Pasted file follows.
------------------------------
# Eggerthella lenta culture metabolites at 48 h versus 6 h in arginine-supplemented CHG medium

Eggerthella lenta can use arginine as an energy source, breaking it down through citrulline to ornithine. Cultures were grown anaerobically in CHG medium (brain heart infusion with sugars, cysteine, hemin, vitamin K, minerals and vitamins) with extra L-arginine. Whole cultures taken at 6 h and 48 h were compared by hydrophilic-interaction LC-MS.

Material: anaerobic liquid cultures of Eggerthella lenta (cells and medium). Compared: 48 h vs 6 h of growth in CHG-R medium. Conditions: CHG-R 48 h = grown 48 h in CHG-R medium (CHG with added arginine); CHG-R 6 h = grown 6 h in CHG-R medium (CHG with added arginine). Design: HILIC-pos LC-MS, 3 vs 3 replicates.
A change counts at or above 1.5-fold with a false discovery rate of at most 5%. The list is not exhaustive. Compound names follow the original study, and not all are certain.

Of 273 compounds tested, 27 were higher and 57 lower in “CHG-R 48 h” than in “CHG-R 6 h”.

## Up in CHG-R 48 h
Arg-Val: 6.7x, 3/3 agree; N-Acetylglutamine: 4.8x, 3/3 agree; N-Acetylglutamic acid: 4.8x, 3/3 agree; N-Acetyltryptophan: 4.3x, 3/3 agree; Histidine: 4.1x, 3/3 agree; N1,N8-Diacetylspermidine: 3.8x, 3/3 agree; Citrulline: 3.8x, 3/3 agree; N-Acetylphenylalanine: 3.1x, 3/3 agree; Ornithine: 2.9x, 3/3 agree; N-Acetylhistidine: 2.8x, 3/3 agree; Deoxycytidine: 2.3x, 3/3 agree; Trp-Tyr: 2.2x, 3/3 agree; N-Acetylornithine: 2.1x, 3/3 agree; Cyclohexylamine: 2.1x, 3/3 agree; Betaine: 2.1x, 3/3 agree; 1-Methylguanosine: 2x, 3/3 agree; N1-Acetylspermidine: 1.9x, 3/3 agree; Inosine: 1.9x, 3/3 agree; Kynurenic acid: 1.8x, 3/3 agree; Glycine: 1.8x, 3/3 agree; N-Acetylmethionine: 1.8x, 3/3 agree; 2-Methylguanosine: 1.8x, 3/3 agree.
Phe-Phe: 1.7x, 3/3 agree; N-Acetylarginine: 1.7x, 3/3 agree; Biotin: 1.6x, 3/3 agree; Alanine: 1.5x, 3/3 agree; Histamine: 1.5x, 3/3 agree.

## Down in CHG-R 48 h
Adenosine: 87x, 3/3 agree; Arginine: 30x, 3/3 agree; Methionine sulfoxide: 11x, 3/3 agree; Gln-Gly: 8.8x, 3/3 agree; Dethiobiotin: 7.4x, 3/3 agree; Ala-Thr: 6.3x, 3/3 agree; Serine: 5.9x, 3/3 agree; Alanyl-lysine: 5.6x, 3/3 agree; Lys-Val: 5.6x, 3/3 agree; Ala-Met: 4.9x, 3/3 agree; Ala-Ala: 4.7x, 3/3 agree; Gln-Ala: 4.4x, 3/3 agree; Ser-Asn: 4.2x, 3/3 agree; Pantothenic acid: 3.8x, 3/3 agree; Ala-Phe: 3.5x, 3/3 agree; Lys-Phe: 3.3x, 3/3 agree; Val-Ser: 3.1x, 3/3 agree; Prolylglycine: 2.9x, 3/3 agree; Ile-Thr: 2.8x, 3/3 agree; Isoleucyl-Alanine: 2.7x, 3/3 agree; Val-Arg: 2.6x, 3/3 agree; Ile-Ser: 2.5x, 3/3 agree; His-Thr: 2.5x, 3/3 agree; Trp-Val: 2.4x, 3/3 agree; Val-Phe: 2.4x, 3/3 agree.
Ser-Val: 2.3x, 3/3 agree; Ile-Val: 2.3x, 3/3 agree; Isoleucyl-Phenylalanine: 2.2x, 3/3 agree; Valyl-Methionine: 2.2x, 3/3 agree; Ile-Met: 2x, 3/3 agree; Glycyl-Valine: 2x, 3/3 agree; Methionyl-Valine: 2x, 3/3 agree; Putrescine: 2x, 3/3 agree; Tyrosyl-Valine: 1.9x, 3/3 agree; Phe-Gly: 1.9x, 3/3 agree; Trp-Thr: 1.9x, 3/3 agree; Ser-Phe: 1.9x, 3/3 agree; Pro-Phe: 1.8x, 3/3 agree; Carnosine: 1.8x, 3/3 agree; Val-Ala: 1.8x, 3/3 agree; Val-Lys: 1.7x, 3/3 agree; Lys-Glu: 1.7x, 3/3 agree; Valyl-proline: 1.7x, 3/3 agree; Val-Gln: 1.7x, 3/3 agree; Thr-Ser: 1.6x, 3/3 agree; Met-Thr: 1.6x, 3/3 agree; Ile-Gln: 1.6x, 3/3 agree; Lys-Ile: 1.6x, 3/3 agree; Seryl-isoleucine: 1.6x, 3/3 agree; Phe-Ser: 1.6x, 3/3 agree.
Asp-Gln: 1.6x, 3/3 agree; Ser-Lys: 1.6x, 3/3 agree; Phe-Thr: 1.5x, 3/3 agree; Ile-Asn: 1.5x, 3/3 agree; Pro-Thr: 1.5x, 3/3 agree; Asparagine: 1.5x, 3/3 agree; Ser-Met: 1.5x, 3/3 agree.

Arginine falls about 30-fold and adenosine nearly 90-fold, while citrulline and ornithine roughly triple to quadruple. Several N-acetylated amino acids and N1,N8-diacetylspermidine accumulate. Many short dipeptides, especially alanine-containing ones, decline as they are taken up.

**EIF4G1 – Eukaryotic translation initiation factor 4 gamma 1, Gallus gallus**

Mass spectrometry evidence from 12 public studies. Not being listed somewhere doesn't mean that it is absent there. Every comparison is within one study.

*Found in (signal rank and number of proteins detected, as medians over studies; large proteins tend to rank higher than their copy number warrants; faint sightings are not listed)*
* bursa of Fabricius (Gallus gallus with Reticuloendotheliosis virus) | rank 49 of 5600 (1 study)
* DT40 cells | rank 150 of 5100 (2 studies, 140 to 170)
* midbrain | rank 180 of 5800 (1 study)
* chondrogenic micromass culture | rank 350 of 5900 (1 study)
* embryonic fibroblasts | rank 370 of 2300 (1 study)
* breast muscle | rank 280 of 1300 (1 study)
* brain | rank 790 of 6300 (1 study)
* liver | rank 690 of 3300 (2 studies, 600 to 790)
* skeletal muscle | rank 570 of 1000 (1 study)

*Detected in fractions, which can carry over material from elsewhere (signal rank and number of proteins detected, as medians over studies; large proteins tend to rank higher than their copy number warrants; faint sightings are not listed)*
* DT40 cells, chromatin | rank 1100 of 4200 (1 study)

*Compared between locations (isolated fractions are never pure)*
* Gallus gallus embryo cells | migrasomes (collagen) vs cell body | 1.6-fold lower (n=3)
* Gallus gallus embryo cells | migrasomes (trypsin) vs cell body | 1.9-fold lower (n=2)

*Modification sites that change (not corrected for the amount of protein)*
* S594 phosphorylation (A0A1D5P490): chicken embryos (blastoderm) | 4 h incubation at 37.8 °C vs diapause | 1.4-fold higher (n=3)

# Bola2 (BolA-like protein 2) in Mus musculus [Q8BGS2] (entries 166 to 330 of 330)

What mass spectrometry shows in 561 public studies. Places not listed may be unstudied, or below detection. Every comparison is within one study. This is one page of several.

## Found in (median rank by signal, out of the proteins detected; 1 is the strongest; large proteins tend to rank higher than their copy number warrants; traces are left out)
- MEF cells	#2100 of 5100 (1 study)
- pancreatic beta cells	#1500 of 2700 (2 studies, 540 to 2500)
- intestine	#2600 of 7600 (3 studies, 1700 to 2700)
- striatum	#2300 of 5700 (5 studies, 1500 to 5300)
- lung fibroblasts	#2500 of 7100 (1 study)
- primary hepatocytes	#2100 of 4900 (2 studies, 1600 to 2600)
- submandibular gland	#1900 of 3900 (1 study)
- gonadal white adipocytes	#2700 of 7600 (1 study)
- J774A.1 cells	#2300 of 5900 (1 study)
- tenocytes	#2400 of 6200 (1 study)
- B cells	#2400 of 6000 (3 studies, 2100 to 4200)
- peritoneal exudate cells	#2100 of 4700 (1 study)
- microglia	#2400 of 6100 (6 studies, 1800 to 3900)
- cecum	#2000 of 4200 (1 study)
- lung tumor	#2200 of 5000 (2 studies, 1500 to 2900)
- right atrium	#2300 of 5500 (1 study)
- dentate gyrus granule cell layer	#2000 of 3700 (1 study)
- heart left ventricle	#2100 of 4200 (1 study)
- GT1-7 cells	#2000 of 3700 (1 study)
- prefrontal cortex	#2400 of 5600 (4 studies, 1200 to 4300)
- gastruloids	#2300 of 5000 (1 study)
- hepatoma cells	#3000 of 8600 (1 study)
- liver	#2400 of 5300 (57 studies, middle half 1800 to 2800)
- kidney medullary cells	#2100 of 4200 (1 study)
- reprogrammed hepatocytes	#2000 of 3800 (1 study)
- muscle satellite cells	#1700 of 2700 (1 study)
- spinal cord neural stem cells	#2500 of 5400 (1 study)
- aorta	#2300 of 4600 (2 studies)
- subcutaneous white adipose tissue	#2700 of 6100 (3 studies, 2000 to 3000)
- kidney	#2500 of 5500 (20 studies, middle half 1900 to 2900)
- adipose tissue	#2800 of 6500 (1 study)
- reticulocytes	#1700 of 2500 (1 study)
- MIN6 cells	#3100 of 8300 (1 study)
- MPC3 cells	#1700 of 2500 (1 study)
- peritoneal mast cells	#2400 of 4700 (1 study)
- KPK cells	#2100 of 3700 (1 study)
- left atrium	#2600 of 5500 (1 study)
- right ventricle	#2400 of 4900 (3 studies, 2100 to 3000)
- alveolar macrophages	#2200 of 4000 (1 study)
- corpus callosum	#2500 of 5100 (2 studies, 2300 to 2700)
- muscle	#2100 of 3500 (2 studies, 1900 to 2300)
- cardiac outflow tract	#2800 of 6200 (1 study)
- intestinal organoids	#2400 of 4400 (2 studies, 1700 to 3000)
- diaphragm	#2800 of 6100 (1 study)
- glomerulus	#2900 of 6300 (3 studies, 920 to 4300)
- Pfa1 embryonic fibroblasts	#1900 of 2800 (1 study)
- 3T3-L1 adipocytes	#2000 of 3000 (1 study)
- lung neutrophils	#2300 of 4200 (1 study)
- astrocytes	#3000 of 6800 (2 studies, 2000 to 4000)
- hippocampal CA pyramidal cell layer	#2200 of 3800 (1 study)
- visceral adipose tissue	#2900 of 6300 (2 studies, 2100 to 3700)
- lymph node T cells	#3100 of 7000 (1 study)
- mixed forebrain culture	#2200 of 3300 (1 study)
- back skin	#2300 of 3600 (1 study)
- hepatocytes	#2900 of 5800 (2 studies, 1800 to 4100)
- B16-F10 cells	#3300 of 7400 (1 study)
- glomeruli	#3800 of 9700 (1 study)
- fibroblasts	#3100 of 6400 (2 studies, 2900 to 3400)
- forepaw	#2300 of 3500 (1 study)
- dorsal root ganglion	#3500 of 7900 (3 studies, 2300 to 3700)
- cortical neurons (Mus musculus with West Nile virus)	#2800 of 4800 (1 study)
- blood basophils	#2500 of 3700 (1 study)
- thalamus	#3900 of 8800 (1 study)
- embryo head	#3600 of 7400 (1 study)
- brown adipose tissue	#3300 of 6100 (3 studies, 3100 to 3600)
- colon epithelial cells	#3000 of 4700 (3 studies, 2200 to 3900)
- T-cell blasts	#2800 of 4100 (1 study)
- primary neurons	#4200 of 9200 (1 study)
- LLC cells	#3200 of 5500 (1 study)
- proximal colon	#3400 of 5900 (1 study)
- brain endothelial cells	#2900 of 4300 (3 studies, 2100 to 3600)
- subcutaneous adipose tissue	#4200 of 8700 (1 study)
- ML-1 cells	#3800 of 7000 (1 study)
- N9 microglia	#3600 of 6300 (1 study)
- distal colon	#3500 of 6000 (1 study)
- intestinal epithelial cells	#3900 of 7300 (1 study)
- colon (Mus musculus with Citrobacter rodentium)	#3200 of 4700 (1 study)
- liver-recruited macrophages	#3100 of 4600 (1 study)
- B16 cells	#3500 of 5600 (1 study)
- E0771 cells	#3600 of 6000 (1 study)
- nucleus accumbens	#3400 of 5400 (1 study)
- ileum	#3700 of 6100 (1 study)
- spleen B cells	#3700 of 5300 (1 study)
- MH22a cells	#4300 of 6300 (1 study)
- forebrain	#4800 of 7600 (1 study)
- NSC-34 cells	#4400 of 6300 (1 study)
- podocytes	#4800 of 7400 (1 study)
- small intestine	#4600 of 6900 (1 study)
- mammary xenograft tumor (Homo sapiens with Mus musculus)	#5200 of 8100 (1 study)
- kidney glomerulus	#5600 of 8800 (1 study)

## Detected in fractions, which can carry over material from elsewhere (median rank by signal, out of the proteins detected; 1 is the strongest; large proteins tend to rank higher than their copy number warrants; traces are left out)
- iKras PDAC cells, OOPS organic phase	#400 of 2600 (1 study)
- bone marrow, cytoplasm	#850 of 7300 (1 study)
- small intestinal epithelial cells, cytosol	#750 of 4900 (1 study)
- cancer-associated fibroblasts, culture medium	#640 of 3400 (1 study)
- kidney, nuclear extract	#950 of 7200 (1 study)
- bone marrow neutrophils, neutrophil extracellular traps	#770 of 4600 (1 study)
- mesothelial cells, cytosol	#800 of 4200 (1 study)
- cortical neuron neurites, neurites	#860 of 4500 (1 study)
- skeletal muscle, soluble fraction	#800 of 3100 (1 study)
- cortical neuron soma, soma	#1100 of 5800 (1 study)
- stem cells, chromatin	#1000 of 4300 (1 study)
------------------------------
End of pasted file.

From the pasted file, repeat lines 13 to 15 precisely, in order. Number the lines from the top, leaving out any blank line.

Arginine falls about 30-fold and adenosine nearly 90-fold, while citrulline and ornithine roughly triple to quadruple. Several N-acetylated amino acids and N1,N8-diacetylspermidine accumulate. Many short dipeptides, especially alanine-containing ones, decline as they are taken up.

**EIF4G1 – Eukaryotic translation initiation factor 4 gamma 1, Gallus gallus**

Mass spectrometry evidence from 12 public studies. Not being listed somewhere doesn't mean that it is absent there. Every comparison is within one study.